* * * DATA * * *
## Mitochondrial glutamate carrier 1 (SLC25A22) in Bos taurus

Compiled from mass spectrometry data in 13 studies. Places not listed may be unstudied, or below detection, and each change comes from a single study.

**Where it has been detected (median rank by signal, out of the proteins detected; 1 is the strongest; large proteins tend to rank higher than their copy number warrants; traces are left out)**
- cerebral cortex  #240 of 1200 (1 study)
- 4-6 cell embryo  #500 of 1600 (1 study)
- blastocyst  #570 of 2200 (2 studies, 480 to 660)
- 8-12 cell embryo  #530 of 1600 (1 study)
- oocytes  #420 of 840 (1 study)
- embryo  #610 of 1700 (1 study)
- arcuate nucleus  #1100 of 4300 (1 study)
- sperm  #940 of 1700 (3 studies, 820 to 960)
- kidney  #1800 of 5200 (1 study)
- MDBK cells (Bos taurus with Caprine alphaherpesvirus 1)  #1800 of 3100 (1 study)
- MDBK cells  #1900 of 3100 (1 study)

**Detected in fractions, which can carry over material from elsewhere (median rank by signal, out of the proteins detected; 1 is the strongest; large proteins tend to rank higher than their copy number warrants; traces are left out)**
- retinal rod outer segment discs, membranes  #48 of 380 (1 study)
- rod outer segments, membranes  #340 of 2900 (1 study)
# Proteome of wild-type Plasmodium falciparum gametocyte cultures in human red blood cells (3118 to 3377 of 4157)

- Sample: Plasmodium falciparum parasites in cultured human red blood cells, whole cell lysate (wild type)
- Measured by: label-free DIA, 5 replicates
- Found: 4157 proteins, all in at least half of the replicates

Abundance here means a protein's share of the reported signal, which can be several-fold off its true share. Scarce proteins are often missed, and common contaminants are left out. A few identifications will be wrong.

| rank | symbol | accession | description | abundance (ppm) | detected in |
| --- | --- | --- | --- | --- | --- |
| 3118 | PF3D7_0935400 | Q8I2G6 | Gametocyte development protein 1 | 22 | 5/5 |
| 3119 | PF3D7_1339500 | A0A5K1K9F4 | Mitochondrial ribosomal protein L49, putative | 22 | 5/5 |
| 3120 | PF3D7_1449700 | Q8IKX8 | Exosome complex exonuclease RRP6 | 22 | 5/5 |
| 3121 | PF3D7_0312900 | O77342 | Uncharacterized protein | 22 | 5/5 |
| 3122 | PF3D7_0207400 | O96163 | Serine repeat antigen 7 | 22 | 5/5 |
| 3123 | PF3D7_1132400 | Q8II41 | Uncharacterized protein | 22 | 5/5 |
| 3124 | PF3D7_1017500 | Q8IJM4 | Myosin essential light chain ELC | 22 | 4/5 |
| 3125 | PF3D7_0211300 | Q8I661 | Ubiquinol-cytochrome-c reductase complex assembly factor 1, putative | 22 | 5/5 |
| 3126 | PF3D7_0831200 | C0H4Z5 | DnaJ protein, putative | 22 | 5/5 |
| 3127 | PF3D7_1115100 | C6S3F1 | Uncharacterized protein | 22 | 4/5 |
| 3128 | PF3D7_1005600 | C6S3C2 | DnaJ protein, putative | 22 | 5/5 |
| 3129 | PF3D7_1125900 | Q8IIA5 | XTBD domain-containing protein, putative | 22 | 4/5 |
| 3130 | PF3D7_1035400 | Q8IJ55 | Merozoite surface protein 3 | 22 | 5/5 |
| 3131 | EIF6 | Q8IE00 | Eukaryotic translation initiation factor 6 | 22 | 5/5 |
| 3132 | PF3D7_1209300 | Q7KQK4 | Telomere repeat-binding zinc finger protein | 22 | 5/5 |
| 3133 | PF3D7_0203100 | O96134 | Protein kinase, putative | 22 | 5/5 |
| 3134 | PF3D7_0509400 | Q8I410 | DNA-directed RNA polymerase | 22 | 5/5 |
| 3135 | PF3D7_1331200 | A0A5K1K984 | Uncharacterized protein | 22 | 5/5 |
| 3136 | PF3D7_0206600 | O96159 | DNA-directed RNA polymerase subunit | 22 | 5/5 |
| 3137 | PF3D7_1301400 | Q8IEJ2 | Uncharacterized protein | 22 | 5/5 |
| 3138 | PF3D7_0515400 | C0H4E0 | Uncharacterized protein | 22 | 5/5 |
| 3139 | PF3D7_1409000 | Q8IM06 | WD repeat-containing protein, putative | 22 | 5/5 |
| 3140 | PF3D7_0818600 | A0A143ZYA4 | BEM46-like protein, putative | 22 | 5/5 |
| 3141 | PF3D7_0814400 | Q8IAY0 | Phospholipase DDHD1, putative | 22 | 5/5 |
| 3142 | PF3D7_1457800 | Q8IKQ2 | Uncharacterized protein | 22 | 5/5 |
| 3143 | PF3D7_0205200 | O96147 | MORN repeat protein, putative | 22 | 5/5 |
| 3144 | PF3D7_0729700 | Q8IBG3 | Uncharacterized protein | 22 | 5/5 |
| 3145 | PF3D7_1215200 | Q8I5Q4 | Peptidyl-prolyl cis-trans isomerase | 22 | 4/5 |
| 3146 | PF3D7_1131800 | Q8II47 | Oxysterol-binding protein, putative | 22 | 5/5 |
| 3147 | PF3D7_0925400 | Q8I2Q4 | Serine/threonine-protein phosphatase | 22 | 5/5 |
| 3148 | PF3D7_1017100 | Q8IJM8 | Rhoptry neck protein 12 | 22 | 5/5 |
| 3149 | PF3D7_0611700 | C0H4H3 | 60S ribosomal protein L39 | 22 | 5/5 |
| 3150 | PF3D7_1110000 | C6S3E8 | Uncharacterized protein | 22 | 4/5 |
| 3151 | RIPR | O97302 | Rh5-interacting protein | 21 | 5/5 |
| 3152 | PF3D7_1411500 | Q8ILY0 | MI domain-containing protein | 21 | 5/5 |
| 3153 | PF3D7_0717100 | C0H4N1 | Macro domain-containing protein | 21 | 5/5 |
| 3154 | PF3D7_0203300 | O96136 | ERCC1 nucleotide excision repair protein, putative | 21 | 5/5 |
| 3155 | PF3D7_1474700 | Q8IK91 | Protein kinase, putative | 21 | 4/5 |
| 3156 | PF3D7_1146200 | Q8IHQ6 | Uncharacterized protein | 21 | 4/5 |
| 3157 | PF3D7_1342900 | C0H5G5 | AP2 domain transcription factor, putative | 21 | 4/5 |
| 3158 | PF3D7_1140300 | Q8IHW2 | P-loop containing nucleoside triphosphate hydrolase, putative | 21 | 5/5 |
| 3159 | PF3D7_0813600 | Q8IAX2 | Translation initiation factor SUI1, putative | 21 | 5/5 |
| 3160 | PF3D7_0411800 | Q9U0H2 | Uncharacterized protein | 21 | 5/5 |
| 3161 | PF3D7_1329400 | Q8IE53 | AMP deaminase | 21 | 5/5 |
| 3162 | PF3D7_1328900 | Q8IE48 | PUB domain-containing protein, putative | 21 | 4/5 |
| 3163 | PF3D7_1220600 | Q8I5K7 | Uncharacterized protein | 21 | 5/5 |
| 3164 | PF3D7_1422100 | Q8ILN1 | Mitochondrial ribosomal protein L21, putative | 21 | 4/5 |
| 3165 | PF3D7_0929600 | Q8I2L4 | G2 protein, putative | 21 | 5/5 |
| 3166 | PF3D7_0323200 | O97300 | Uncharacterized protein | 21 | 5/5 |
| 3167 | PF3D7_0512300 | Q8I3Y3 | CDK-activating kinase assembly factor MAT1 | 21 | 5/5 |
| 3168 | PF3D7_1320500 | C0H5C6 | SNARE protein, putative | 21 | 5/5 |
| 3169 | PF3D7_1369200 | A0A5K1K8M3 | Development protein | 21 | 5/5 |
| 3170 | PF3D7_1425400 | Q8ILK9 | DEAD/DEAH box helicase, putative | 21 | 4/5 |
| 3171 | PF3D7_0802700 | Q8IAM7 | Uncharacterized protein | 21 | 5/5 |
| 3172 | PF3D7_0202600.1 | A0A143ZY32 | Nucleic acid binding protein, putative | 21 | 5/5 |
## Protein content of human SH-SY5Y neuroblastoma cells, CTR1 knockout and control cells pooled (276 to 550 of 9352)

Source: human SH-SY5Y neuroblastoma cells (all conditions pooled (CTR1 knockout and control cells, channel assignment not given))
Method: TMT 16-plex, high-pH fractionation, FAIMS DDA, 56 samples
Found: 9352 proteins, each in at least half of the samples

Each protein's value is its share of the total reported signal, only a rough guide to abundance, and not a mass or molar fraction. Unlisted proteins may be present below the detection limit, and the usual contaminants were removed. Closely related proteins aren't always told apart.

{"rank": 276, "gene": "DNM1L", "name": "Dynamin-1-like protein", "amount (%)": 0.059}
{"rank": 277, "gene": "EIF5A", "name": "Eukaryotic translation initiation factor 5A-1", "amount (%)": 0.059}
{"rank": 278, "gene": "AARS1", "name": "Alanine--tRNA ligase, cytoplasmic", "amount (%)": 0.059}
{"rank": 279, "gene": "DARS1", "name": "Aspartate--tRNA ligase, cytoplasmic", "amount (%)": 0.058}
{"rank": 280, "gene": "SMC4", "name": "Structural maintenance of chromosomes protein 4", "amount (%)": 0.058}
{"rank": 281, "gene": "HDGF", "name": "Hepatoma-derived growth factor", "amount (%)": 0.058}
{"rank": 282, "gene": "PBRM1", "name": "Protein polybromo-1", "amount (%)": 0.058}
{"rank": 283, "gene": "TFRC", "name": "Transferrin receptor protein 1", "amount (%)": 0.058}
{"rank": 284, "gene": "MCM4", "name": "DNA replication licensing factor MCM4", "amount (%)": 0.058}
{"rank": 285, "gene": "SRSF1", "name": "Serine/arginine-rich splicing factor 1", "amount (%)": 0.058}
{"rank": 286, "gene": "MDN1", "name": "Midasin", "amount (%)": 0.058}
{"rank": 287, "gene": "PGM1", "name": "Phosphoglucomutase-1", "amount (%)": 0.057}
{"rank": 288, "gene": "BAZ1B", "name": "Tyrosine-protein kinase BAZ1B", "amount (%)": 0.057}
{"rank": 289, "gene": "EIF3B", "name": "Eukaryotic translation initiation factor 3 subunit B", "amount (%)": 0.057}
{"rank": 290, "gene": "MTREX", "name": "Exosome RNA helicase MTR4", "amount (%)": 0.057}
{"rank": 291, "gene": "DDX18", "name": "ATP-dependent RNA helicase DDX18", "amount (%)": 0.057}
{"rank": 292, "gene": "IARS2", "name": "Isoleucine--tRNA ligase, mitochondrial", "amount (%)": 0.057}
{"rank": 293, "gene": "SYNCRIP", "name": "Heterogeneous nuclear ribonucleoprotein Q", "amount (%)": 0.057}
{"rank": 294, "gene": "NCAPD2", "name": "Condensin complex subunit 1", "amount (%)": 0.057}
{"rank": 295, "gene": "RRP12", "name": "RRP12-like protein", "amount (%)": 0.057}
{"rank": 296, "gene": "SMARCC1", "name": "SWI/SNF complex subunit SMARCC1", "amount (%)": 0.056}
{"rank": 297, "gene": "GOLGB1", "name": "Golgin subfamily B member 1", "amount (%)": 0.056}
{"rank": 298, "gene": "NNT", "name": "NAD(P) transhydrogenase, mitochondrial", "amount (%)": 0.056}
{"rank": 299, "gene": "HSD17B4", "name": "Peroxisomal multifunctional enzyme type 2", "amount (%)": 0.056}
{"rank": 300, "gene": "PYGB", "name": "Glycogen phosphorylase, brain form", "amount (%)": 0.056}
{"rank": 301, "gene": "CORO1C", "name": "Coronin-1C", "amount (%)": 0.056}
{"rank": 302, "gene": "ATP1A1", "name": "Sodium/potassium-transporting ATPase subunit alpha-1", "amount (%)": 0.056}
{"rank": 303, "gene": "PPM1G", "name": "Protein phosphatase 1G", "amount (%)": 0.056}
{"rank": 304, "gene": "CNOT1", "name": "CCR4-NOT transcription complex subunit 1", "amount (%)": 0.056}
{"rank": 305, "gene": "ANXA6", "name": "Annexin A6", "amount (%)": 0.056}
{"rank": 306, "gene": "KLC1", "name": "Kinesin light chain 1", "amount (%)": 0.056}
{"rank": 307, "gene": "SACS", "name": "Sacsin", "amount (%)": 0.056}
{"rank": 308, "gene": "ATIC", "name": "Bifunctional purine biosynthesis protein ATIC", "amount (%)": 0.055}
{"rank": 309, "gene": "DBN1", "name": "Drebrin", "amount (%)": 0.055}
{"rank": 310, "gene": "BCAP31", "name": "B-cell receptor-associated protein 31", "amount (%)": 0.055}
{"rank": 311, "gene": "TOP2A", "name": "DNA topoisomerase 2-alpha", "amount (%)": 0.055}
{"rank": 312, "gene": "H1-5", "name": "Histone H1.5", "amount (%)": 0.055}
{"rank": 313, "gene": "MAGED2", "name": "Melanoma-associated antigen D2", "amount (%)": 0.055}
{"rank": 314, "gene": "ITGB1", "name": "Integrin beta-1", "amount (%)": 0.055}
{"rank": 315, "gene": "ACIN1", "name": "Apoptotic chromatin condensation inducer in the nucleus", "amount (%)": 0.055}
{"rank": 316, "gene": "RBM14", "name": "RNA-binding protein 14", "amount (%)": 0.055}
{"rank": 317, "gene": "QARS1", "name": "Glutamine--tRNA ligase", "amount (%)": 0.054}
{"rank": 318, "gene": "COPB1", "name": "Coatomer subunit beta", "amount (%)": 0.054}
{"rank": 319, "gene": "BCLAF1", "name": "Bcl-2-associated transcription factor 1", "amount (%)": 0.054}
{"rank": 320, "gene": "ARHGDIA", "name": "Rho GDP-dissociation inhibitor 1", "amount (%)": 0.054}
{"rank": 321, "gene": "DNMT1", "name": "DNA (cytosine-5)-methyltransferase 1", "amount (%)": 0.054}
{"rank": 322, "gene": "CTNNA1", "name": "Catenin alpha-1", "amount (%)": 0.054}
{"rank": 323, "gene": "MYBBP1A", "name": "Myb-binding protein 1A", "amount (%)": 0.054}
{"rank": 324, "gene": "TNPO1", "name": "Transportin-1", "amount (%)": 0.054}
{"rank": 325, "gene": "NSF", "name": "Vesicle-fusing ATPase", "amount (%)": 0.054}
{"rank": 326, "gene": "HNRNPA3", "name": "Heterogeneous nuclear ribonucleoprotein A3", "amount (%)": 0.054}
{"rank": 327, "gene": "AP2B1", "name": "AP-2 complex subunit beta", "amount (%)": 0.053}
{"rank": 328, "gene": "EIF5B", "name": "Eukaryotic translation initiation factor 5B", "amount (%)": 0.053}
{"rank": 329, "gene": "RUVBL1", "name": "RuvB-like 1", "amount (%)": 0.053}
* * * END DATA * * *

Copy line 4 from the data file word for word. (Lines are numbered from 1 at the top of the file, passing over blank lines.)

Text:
- cerebral cortex  #240 of 1200 (1 study)